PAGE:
• The trail has a way of providing.  By getting back on trail the same day I ran into a group I had heard about and really wanted to see.  
  • First came the black border collie (I may be wrong about the breed)
  • Next came Cowboy walking in front of saddle horse and pack horse  His name is Trent and he has come from Mexico.  The PCT has mainly hikers, but people on horses have as much right to be on the trail.  Trent said taking horses is like taking an adolescent--you must take care of their needs.  He said horseback travel like this takes knowledge and skill set that is being lost.  Trent packs a pistol and wears chaps.  He certainly looks like the real deal to me.  Nice guy.  We exchanged cards, took pictures of each other.  I would like to spend a couple of days with Trent and his animals.  I have a lot of questions for Trent. Trent is also doing a fundraiser to help a friend with Ataxia .



  • Today's hike: 1701-1697, then town.  Then 1697-1591.5 Payne Lake.  10 miles plus stop in town. 
  • Around noon today I knew I was being pulled in two different directions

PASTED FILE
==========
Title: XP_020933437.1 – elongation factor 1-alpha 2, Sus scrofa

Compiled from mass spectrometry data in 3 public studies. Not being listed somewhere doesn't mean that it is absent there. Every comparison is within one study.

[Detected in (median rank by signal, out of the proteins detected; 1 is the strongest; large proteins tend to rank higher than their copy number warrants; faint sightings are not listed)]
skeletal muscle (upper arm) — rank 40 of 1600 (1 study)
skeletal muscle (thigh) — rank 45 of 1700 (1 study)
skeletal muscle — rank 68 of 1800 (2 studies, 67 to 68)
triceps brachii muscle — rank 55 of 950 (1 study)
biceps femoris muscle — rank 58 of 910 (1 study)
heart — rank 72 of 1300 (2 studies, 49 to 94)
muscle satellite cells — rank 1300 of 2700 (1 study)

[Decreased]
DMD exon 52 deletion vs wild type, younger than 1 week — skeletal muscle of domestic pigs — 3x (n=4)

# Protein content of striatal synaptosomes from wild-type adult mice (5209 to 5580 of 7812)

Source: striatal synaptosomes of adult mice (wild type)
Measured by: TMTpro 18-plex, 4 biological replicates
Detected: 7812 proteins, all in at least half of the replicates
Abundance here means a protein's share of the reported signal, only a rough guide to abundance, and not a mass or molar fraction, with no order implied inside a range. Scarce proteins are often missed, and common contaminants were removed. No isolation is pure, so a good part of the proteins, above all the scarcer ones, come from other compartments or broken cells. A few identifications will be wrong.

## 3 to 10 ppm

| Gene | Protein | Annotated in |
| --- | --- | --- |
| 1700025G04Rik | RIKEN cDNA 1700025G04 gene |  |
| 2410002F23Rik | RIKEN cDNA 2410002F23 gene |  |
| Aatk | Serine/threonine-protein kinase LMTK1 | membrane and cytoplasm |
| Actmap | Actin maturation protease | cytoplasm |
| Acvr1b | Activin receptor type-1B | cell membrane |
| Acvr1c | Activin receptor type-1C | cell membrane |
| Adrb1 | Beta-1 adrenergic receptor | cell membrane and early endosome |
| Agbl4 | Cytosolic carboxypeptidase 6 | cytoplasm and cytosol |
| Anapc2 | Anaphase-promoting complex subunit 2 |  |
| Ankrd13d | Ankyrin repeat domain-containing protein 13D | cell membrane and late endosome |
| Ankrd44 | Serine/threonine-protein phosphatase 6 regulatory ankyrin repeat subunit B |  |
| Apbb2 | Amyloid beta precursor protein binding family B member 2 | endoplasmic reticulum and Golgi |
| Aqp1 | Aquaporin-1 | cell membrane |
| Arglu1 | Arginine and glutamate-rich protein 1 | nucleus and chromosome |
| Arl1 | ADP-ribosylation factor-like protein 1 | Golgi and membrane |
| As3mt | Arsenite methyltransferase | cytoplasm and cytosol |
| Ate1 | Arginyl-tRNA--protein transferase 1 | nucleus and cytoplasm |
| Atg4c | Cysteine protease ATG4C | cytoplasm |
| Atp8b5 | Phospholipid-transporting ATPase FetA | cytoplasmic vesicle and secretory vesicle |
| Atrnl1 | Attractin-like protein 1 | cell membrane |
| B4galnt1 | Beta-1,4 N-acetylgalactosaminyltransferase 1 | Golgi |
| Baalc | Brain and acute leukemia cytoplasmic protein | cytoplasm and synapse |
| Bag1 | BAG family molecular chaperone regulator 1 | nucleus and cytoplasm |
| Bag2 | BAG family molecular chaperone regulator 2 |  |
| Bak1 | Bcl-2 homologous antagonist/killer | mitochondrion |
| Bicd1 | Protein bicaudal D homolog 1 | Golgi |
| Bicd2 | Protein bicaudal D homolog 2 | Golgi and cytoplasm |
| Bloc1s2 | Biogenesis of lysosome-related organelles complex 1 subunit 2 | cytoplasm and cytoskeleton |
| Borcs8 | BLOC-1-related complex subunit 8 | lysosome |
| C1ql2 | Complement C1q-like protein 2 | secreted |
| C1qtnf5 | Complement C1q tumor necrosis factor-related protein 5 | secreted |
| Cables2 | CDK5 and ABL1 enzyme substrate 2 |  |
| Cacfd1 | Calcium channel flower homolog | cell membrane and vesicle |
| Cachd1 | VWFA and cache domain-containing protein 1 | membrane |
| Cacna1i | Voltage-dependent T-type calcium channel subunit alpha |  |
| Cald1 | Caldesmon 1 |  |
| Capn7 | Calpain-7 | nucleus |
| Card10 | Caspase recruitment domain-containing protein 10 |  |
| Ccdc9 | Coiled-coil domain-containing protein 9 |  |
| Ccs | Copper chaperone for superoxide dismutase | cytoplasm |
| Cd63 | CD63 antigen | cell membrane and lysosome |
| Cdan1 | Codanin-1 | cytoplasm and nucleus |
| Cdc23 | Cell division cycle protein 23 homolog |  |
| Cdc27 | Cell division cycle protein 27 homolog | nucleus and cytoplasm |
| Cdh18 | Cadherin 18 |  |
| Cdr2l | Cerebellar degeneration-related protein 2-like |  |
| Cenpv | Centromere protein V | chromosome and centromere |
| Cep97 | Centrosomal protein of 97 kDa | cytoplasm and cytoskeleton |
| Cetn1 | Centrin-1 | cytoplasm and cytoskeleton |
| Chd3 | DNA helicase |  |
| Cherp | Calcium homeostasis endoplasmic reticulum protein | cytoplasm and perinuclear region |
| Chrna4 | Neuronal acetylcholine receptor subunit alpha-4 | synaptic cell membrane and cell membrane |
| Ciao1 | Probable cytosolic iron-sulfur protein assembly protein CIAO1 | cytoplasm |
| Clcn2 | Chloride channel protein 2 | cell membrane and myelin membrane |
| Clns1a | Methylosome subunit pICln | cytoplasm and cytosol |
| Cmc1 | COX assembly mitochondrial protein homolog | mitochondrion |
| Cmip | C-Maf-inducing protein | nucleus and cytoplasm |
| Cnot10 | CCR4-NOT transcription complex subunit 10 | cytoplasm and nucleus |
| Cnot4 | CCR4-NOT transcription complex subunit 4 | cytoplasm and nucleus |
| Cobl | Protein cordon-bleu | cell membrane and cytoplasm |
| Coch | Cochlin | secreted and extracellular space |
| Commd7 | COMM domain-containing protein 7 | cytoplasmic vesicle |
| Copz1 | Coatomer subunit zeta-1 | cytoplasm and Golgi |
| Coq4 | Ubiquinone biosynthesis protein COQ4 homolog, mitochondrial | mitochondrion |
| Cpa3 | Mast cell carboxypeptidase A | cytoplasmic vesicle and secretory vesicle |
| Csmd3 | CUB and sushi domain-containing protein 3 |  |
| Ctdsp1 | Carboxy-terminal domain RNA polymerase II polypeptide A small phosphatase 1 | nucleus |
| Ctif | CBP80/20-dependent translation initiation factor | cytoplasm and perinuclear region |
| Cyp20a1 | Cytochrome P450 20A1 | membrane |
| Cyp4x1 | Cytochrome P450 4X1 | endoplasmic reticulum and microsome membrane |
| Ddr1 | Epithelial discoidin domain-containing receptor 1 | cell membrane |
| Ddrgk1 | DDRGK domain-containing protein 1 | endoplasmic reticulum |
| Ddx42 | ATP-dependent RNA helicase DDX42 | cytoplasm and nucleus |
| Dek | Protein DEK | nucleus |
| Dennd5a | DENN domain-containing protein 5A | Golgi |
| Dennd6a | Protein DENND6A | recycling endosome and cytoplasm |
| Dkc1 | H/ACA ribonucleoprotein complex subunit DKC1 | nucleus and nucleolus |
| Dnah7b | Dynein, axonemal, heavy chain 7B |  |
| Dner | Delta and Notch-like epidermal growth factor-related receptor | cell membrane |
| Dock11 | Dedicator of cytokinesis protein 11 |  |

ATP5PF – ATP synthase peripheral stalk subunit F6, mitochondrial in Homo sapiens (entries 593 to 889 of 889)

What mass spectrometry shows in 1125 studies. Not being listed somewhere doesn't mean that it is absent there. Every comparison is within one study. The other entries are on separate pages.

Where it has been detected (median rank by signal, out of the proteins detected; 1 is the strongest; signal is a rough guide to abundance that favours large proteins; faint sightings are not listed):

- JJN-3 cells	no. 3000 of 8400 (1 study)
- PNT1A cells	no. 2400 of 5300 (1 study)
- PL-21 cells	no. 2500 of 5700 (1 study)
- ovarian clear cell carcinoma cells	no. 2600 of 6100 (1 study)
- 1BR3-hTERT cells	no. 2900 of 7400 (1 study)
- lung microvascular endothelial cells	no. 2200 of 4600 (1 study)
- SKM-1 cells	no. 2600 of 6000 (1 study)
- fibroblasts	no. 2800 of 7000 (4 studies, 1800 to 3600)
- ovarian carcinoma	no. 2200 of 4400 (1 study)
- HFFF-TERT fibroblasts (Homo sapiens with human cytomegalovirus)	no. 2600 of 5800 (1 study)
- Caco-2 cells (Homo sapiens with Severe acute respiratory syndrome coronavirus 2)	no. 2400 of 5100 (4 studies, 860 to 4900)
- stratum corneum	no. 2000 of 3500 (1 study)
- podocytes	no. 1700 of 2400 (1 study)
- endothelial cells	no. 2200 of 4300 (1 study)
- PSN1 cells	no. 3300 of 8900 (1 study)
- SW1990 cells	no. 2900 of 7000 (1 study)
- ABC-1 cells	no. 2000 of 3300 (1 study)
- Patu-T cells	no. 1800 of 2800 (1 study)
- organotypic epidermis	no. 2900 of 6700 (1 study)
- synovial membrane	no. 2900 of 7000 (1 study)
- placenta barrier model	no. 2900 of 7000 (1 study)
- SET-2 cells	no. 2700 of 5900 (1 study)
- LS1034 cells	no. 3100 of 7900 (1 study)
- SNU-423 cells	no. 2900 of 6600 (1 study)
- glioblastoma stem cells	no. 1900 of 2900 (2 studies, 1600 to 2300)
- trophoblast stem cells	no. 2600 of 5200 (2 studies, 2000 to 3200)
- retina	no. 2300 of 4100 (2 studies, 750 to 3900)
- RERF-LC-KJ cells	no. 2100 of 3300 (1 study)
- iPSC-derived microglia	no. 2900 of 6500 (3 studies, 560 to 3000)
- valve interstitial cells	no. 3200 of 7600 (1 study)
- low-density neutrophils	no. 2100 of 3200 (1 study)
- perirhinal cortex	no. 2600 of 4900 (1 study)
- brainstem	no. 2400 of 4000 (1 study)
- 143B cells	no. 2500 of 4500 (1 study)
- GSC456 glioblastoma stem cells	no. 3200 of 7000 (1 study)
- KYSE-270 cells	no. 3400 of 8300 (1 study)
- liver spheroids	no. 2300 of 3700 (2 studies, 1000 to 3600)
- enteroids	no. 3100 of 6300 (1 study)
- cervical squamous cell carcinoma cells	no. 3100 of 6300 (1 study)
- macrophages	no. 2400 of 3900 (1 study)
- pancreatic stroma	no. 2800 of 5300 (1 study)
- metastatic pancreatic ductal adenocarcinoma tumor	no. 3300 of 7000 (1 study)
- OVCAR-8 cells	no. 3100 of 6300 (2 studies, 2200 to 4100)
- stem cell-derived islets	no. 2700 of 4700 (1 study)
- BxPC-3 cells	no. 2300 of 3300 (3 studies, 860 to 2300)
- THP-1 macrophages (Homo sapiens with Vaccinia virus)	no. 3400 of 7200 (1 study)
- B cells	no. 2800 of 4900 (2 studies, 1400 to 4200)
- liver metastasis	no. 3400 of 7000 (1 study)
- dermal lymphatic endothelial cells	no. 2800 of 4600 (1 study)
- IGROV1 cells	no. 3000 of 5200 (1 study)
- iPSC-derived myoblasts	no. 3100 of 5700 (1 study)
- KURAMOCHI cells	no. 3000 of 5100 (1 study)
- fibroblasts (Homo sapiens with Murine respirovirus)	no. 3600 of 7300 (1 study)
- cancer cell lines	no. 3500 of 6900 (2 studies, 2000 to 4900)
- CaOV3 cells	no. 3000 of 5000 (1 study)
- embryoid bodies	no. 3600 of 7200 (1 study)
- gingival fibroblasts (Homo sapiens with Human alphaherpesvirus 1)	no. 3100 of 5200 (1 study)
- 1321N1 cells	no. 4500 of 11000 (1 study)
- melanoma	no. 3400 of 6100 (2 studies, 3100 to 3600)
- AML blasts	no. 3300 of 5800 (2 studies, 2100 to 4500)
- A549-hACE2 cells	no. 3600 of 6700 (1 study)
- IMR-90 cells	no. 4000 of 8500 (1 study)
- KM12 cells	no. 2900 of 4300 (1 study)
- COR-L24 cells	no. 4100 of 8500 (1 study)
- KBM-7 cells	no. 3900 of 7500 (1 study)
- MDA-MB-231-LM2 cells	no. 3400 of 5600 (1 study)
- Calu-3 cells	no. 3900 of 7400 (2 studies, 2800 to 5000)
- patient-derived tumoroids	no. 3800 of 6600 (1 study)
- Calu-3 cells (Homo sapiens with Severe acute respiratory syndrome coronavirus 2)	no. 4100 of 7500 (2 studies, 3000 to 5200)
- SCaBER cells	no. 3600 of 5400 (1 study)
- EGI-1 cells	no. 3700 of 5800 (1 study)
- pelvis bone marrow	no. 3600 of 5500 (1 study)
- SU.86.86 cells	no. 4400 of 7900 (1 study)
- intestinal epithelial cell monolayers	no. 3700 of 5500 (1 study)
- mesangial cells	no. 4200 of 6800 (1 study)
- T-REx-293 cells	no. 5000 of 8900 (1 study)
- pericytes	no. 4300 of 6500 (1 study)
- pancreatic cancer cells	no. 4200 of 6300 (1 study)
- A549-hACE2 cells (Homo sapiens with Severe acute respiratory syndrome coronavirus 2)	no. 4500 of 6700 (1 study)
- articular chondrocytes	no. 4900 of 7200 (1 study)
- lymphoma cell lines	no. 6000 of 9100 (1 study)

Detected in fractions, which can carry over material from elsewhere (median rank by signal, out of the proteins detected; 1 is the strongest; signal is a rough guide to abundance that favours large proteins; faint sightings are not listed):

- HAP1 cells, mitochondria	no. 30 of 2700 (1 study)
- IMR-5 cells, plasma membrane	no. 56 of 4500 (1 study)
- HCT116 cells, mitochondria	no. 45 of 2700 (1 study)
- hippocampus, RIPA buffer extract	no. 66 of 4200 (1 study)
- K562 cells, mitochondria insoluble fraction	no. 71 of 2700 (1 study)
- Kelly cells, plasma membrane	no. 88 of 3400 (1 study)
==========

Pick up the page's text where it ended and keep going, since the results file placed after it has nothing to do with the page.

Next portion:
• spend the night at Hiker Hut.  My left knee could have used the rest and I was VERY tempted. 
    • get back on the trail. 
  • Glad I am back on the trail.  Both knees ache, but I got to talk with Trent.  Then at Payne Lake, I saw Chris with two pack donkeys.  Chris packed in gear and food for a family. 



Fri 7/28  1591.5 to 1566.27 = 25 miles
  • I'm pooped, tired.  Left knee swollen, left ankle sore
  • A few hikers I saw:
    • Mega Man
    • DQ
    • Peaks and Rocky (newlyweds) 
    • Tani and Scott
  • Mt Shasta

  • Trinity Alps Wilderness--scenic
  • A gal whose name I can't remember, said, "We're so gifted, with a little work and we get all these great views."  Every day on the trail is a gift
  • At the last spring, I got water without treating it.  At camp, I just started drinking.  I hope I don't get sick.  
Sat 7/29



  •  I am sad to report that the body of a young Japanese woman was found.  Very likely I met her in Lone Pine the day before I caught the bus for home.  
  • Last few days AND nights have been hot.  I'd like the nights to be cooler so I can sleep better.